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Laos


    • Overview:
      The government of Laos - one of the few remaining official Communist states - has been decentralizing control and encouraging private enterprise since 1986. The results, starting from an extremely low base, have been striking - growth has averaged 7.5% annually since 1988. Even so, Laos is a landlocked country with a primitive infrastructure. It has no railroads, a rudimentary road system, and limited external and internal telecommunications. Electricity is available in only a few urban areas. Subsistence agriculture accounts for half of GDP and provides 80% of total employment. The predominant crop is rice. In non-drought years, Laos is self-sufficient overall in food, but each year flood, pests, and localized drought cause shortages in various parts of the country. For the foreseeable future the economy will continue to depend on aid from the IMF and other international sources; aid from the former USSR and Eastern Europe has been cut sharply. As in many developing countries, deforestation and soil erosion will hamper efforts to maintain the high rate of GDP growth.

    • National product:
      GDP - purchasing power parity - $4 billion (1994 est.)

    • National product real growth rate:
      8.4% (1994 est.)

    • National product per capita:
      $850 (1994 est.)

    • Inflation rate (consumer prices):
      6.5% (1994 est.)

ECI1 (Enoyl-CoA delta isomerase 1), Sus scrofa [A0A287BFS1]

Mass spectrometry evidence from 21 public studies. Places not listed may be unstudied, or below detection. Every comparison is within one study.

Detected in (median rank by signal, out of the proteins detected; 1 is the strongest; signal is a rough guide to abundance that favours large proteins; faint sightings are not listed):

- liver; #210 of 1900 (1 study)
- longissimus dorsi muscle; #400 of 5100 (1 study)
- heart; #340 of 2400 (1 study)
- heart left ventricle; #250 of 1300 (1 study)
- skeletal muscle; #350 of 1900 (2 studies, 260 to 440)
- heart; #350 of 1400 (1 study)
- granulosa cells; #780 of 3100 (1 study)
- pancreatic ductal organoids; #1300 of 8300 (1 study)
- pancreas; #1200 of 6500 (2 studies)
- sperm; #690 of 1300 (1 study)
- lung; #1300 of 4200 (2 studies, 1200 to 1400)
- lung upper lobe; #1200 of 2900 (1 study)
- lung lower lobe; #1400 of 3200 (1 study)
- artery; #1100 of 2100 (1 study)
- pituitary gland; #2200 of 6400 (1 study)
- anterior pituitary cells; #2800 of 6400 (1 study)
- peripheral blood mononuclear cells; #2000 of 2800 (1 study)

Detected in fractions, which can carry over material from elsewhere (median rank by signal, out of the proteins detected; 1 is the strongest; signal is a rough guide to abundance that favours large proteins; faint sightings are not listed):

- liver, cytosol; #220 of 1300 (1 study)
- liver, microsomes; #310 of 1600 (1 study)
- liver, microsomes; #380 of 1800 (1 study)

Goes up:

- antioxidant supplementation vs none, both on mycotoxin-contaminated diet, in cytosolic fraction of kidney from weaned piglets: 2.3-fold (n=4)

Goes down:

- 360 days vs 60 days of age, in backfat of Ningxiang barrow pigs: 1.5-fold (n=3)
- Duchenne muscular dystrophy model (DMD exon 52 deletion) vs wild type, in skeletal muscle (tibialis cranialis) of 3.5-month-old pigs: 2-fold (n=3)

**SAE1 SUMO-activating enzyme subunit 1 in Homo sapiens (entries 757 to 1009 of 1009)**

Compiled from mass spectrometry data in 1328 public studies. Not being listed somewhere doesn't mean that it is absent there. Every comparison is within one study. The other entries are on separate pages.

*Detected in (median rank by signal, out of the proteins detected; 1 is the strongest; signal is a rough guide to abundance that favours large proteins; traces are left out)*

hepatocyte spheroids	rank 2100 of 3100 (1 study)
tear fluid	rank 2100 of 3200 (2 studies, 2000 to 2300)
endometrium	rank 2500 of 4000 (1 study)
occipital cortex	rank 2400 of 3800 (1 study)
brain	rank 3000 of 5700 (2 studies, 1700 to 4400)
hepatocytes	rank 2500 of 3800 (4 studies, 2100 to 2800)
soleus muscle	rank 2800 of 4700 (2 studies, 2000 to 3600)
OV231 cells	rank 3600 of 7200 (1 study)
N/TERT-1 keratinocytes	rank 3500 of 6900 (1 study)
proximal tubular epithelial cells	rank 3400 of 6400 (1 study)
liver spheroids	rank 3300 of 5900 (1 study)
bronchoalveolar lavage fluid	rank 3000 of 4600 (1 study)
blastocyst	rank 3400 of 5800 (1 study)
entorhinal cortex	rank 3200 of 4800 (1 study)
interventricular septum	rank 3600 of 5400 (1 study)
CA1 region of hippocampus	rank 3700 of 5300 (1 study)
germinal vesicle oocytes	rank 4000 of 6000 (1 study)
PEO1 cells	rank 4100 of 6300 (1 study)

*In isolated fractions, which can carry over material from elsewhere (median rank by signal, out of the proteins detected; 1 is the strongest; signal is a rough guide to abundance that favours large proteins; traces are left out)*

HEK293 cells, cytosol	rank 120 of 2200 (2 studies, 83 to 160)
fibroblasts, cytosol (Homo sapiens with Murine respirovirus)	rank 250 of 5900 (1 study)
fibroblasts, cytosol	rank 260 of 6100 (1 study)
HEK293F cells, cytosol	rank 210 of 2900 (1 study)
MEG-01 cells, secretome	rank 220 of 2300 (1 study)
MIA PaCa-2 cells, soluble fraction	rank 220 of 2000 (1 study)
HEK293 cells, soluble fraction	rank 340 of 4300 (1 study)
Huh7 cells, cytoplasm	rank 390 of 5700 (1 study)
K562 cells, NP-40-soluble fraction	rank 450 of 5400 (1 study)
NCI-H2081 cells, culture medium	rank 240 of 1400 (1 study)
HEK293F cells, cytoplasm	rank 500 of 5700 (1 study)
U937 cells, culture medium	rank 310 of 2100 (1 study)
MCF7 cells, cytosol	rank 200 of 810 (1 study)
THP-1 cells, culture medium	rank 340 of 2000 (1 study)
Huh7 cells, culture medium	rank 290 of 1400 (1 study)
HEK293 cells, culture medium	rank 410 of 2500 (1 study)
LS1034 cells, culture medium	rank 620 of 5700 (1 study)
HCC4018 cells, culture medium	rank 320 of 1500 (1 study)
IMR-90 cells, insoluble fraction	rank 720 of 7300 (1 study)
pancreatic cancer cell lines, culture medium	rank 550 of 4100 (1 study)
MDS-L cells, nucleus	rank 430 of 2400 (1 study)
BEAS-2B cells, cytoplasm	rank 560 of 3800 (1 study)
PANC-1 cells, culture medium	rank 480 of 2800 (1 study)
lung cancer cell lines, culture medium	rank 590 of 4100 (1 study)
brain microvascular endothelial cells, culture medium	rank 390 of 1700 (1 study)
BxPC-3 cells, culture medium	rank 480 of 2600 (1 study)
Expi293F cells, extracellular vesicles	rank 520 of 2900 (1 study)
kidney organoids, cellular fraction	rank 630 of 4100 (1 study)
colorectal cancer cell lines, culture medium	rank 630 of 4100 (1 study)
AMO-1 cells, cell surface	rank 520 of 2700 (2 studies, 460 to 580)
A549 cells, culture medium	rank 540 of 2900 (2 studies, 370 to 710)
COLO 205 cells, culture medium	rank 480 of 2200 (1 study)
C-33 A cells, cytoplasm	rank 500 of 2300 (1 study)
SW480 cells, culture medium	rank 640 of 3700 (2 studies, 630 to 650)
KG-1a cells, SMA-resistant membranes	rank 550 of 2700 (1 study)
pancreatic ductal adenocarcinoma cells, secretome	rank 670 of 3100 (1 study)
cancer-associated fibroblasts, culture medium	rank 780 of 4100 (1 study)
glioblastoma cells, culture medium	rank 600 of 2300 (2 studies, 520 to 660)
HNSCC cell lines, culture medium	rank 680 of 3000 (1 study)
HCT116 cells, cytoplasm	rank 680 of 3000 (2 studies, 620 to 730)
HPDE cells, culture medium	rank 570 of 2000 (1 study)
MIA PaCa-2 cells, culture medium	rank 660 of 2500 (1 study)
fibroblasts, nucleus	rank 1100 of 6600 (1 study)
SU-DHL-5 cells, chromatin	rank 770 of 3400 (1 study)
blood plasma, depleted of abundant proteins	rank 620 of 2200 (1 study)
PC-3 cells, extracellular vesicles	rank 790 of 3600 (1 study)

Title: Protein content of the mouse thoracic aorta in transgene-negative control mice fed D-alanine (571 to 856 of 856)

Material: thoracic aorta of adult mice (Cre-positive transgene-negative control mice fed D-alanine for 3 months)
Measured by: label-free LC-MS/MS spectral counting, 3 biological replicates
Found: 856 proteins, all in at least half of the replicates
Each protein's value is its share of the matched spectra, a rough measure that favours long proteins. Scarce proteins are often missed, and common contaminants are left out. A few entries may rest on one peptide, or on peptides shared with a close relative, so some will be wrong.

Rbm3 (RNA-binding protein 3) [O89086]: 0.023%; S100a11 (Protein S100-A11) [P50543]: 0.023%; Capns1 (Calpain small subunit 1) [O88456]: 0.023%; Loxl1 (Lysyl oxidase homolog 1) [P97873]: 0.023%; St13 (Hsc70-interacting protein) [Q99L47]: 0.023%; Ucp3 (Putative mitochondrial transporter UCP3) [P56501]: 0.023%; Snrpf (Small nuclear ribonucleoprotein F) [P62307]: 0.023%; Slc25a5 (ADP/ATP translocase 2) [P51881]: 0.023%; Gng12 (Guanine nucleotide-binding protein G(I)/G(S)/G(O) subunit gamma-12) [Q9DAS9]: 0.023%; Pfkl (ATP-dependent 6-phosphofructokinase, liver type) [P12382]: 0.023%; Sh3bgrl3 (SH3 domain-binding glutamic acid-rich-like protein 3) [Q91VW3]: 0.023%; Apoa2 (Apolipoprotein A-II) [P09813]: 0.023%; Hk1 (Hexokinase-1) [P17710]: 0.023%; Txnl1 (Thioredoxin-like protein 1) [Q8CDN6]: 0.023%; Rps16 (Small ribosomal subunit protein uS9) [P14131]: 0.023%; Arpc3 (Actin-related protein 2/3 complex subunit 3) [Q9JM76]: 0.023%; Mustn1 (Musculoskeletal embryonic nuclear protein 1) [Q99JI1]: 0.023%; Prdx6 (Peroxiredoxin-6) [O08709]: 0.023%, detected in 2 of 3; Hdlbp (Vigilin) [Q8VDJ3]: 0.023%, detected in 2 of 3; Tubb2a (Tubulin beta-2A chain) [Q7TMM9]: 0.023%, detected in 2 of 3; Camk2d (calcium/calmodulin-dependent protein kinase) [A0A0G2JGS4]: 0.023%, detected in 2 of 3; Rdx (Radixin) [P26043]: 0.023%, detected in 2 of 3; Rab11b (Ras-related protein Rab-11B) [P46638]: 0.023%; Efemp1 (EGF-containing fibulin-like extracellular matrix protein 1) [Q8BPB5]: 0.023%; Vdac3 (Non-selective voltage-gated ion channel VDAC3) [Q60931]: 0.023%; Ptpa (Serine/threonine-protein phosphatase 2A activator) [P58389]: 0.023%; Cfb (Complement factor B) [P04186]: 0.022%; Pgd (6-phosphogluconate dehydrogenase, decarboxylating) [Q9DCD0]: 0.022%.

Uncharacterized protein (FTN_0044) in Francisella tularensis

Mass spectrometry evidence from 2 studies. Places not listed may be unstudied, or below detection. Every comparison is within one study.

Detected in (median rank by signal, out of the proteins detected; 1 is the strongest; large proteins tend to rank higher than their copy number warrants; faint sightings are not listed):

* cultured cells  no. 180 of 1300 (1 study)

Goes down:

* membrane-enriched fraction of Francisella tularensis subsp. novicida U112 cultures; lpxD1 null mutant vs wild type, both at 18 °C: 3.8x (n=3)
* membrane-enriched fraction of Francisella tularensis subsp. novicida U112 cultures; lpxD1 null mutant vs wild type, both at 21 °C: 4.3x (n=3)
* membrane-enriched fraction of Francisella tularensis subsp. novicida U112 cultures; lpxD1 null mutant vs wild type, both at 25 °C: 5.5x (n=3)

• Unemployment rate:
      21% (1992 est.)

    • Budget:

        revenues:
        $NA

        expenditures:
        $NA

    • Exports:
      $277 million (f.o.b., 1994 est.)

        commodities:
        electricity, wood products, coffee, tin, garments

        partners:
        Thailand 57%, Germany 10%, France 10%, Japan 5% (1991)

    • Imports:
      $528 million (c.i.f., 1994 est.)

        commodities:
        food, fuel oil, consumer goods, manufactures

        partners:
        Thailand 55%, Japan 16%, China 8%, Italy 4% (1991)

    • External debt:
      $NA

    • Industrial production:
      growth rate 7.5% (1992 est.); accounts for 18% of GDP (1992 est.)

    • Electricity:

        capacity:
        260,000 kW

        production:
        870 million kWh

        consumption per capita:
        44 kWh (1993)

    • Industries:
      tin and gypsum mining, timber, electric power, agricultural processing, construction

    • Agriculture:
      principal crops - rice (80% of cultivated land), sweet potatoes, vegetables, corn, coffee, sugarcane, cotton; livestock - buffaloes, hogs, cattle, poultry

    • Illicit drugs:
      illicit producer of cannabis, opium poppy for the international drug trade, fourth largest opium producer (85 metric tons in 1994); heroin producer; increasingly used as transshipment point for heroin produced in Burma

    • Economic aid:

        recipient:
        US commitments, including Ex-Im (FY70-79), $276 million; Western (non-US) countries, ODA and OOF bilateral commitments (1970-89), $605 million; Communist countries (1970-89), $995 million; international assistance in loans and grant aid (1993/94) $217.7 million

    • Currency:
      1 new kip (NK) = 100 at

    • Exchange rates:
      new kips (NK) per US$1 - 717 (1994 est.), 720 (July 1993). 710 (May 1992), 710 (December 1991), 700 (September 1990), 576 (1989)

    • Fiscal year:
      1 October - 30 September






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